Imagine the scene:
You are staying at your parents'. The children were in bed hours ago and are sound asleep, probably with arms flung above heads and covers wrunkled round feet. You've had a pleasant meal, maybe a glass of wine, definitely a splendid pudding, and you're off to bed. You say goodnight and head upstairs with your best beloved.
You creep into the children's rooms, tucking them in and kissing each of them, relishing that sleepy baby breathing. You clean your teeth, wash your face, climb into bed and do whatever it is the pair of you do next (in my case, whinge about being uncomfortable, read a couple of pages of a book and warm my feet on the back of his legs (he loves that, by the way)), before turning the light off and settling down to sleep.
The door creaks open, light spills in from the hallway. In creeps your mum. She leans over the bed and gives you a gentle kiss on the forehead, brushing your hair out of your eyes. "Night, night, darling. I love you. I'll see you in the morning".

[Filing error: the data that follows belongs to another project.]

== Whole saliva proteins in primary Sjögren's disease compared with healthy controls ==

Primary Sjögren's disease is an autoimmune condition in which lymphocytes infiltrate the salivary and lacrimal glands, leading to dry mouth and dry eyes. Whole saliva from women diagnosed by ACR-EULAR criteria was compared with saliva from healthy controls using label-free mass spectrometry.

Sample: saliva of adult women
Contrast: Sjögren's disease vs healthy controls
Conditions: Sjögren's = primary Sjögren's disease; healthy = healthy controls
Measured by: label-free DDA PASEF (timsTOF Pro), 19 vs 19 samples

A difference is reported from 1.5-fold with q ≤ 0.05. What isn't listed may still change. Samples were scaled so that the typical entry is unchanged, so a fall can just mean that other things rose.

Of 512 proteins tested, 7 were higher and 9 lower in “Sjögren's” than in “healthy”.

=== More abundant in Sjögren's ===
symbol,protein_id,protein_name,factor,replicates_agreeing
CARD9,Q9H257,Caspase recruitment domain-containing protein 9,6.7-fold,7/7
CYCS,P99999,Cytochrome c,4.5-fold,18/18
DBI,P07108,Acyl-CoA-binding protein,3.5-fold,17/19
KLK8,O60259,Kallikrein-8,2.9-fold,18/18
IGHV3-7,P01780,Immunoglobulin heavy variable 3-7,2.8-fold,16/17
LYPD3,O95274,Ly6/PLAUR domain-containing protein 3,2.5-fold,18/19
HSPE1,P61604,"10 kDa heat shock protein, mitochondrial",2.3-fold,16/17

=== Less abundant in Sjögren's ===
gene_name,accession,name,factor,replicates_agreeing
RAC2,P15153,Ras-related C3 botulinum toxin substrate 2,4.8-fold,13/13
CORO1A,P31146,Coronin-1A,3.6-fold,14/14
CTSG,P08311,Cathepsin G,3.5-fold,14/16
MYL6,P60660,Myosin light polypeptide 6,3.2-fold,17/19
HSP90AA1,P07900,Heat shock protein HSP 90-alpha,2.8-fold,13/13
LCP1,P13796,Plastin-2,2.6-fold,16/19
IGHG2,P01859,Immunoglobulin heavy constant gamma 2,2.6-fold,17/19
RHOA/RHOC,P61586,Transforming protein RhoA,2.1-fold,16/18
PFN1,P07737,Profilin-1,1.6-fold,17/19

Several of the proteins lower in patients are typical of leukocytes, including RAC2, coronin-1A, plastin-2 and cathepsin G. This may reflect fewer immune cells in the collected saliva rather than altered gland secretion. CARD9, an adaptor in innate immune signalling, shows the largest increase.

Because funnily enough neither of my parents comes in to give me a goodnight kiss any more. I'd find it more than a little odd if they did.
But when did they stop? Because the goodnight kiss, the sleepy baby, the hunt for the lost Bunny in the darkened room, the tucking in of the tiny hands are all an essential part of my bedtime routine. I would be significantly more likely to go to bed without cleaning my teeth than I would without kissing my children.
But mine are (nearly) 4 and 2. So I can do that. They go to bed before me. They are asleep. They expect me to creep in, to tuck, to stroke, to kiss. And I know that I won't when they are 24 and 22. But what about when they are 14 and 12? Will they then be too cool? Too awake? Too grumpy?
When does it stop? When is the last kiss goodnight? How long have I got? Will I recognise it when it comes? Because I'm going to miss it when it's gone and I want to savour it until it is.
Beatitudes For Guiding Leaders
1 day ago